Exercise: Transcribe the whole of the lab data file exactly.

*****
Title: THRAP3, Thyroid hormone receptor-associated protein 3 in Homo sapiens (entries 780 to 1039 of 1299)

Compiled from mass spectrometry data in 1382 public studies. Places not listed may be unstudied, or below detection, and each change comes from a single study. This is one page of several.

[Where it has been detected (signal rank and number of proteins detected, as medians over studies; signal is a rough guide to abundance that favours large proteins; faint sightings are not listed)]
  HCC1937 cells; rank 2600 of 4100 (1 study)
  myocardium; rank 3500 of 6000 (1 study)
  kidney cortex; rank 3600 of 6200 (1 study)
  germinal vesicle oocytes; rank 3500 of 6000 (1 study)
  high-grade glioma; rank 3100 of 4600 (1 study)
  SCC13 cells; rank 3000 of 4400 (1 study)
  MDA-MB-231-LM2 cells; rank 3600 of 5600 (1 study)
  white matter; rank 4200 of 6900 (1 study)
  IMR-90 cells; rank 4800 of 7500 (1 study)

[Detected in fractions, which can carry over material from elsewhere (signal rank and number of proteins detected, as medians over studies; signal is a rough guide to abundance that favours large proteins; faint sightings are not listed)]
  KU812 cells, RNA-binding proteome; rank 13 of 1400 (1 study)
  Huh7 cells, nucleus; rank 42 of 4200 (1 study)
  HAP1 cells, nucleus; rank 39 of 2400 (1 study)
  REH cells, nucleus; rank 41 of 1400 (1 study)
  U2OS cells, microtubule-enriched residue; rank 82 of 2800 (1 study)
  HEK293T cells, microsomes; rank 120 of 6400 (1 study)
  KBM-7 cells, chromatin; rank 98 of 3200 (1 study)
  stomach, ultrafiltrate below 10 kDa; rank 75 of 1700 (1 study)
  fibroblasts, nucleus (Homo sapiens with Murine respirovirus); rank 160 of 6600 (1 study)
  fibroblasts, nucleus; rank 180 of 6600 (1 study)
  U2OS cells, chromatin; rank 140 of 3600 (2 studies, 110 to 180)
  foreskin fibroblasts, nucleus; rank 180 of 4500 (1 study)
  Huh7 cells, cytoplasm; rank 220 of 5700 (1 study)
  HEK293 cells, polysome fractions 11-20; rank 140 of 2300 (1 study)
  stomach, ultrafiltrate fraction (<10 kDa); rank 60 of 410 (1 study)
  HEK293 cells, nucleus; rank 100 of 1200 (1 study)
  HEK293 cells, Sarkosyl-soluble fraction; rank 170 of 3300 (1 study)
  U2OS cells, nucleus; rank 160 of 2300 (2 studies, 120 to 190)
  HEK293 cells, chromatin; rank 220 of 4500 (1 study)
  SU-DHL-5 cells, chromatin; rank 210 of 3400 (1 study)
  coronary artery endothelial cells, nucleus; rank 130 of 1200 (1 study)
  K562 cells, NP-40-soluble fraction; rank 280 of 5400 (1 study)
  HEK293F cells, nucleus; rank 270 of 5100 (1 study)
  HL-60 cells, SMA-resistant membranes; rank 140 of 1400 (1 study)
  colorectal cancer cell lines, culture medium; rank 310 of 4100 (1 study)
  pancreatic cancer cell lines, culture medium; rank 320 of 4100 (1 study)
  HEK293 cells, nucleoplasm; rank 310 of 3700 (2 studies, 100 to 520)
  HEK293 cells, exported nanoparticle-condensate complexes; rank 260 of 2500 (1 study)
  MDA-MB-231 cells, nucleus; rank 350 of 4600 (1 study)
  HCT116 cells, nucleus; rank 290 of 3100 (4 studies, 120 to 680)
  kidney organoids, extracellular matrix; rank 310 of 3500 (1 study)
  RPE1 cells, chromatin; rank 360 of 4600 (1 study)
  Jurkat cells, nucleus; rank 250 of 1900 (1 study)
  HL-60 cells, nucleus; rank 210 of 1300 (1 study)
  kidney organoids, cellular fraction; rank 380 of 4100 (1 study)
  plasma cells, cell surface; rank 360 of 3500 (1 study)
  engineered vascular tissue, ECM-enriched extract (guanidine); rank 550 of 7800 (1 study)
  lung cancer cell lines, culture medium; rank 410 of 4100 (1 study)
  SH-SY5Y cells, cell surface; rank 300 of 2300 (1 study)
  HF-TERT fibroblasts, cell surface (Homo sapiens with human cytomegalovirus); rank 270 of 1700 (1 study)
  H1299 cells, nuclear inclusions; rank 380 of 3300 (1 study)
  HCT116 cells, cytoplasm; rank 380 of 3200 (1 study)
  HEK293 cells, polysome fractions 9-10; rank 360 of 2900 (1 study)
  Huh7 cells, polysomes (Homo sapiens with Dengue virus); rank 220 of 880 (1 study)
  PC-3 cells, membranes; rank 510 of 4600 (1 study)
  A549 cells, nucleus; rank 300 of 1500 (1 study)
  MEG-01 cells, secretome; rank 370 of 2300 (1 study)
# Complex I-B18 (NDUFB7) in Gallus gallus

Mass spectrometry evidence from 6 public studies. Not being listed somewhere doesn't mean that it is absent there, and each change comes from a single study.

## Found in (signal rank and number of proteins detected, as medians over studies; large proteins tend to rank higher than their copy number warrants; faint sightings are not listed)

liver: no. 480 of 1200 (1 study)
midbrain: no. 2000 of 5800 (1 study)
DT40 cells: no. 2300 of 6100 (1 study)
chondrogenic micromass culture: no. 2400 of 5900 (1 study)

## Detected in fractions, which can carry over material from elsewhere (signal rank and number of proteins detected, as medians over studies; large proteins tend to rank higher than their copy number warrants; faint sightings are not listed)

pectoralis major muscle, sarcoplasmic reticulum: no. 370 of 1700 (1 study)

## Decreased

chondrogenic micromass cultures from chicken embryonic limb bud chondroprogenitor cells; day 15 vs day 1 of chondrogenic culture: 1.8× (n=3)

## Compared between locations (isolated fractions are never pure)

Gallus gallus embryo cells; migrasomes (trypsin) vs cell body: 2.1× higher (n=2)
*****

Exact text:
Title: THRAP3, Thyroid hormone receptor-associated protein 3 in Homo sapiens (entries 780 to 1039 of 1299)

Compiled from mass spectrometry data in 1382 public studies. Places not listed may be unstudied, or below detection, and each change comes from a single study. This is one page of several.

[Where it has been detected (signal rank and number of proteins detected, as medians over studies; signal is a rough guide to abundance that favours large proteins; faint sightings are not listed)]
  HCC1937 cells; rank 2600 of 4100 (1 study)
  myocardium; rank 3500 of 6000 (1 study)
  kidney cortex; rank 3600 of 6200 (1 study)
  germinal vesicle oocytes; rank 3500 of 6000 (1 study)
  high-grade glioma; rank 3100 of 4600 (1 study)
  SCC13 cells; rank 3000 of 4400 (1 study)
  MDA-MB-231-LM2 cells; rank 3600 of 5600 (1 study)
  white matter; rank 4200 of 6900 (1 study)
  IMR-90 cells; rank 4800 of 7500 (1 study)

[Detected in fractions, which can carry over material from elsewhere (signal rank and number of proteins detected, as medians over studies; signal is a rough guide to abundance that favours large proteins; faint sightings are not listed)]
  KU812 cells, RNA-binding proteome; rank 13 of 1400 (1 study)
  Huh7 cells, nucleus; rank 42 of 4200 (1 study)
  HAP1 cells, nucleus; rank 39 of 2400 (1 study)
  REH cells, nucleus; rank 41 of 1400 (1 study)
  U2OS cells, microtubule-enriched residue; rank 82 of 2800 (1 study)
  HEK293T cells, microsomes; rank 120 of 6400 (1 study)
  KBM-7 cells, chromatin; rank 98 of 3200 (1 study)
  stomach, ultrafiltrate below 10 kDa; rank 75 of 1700 (1 study)
  fibroblasts, nucleus (Homo sapiens with Murine respirovirus); rank 160 of 6600 (1 study)
  fibroblasts, nucleus; rank 180 of 6600 (1 study)
  U2OS cells, chromatin; rank 140 of 3600 (2 studies, 110 to 180)
  foreskin fibroblasts, nucleus; rank 180 of 4500 (1 study)
  Huh7 cells, cytoplasm; rank 220 of 5700 (1 study)
  HEK293 cells, polysome fractions 11-20; rank 140 of 2300 (1 study)
  stomach, ultrafiltrate fraction (<10 kDa); rank 60 of 410 (1 study)
  HEK293 cells, nucleus; rank 100 of 1200 (1 study)
  HEK293 cells, Sarkosyl-soluble fraction; rank 170 of 3300 (1 study)
  U2OS cells, nucleus; rank 160 of 2300 (2 studies, 120 to 190)
  HEK293 cells, chromatin; rank 220 of 4500 (1 study)
  SU-DHL-5 cells, chromatin; rank 210 of 3400 (1 study)
  coronary artery endothelial cells, nucleus; rank 130 of 1200 (1 study)
  K562 cells, NP-40-soluble fraction; rank 280 of 5400 (1 study)
  HEK293F cells, nucleus; rank 270 of 5100 (1 study)
  HL-60 cells, SMA-resistant membranes; rank 140 of 1400 (1 study)
  colorectal cancer cell lines, culture medium; rank 310 of 4100 (1 study)
  pancreatic cancer cell lines, culture medium; rank 320 of 4100 (1 study)
  HEK293 cells, nucleoplasm; rank 310 of 3700 (2 studies, 100 to 520)
  HEK293 cells, exported nanoparticle-condensate complexes; rank 260 of 2500 (1 study)
  MDA-MB-231 cells, nucleus; rank 350 of 4600 (1 study)
  HCT116 cells, nucleus; rank 290 of 3100 (4 studies, 120 to 680)
  kidney organoids, extracellular matrix; rank 310 of 3500 (1 study)
  RPE1 cells, chromatin; rank 360 of 4600 (1 study)
  Jurkat cells, nucleus; rank 250 of 1900 (1 study)
  HL-60 cells, nucleus; rank 210 of 1300 (1 study)
  kidney organoids, cellular fraction; rank 380 of 4100 (1 study)
  plasma cells, cell surface; rank 360 of 3500 (1 study)
  engineered vascular tissue, ECM-enriched extract (guanidine); rank 550 of 7800 (1 study)
  lung cancer cell lines, culture medium; rank 410 of 4100 (1 study)
  SH-SY5Y cells, cell surface; rank 300 of 2300 (1 study)
  HF-TERT fibroblasts, cell surface (Homo sapiens with human cytomegalovirus); rank 270 of 1700 (1 study)
  H1299 cells, nuclear inclusions; rank 380 of 3300 (1 study)
  HCT116 cells, cytoplasm; rank 380 of 3200 (1 study)
  HEK293 cells, polysome fractions 9-10; rank 360 of 2900 (1 study)
  Huh7 cells, polysomes (Homo sapiens with Dengue virus); rank 220 of 880 (1 study)
  PC-3 cells, membranes; rank 510 of 4600 (1 study)
  A549 cells, nucleus; rank 300 of 1500 (1 study)
  MEG-01 cells, secretome; rank 370 of 2300 (1 study)
# Complex I-B18 (NDUFB7) in Gallus gallus

Mass spectrometry evidence from 6 public studies. Not being listed somewhere doesn't mean that it is absent there, and each change comes from a single study.

## Found in (signal rank and number of proteins detected, as medians over studies; large proteins tend to rank higher than their copy number warrants; faint sightings are not listed)

liver: no. 480 of 1200 (1 study)
midbrain: no. 2000 of 5800 (1 study)
DT40 cells: no. 2300 of 6100 (1 study)
chondrogenic micromass culture: no. 2400 of 5900 (1 study)

## Detected in fractions, which can carry over material from elsewhere (signal rank and number of proteins detected, as medians over studies; large proteins tend to rank higher than their copy number warrants; faint sightings are not listed)

pectoralis major muscle, sarcoplasmic reticulum: no. 370 of 1700 (1 study)

## Decreased

chondrogenic micromass cultures from chicken embryonic limb bud chondroprogenitor cells; day 15 vs day 1 of chondrogenic culture: 1.8× (n=3)

## Compared between locations (isolated fractions are never pure)

Gallus gallus embryo cells; migrasomes (trypsin) vs cell body: 2.1× higher (n=2)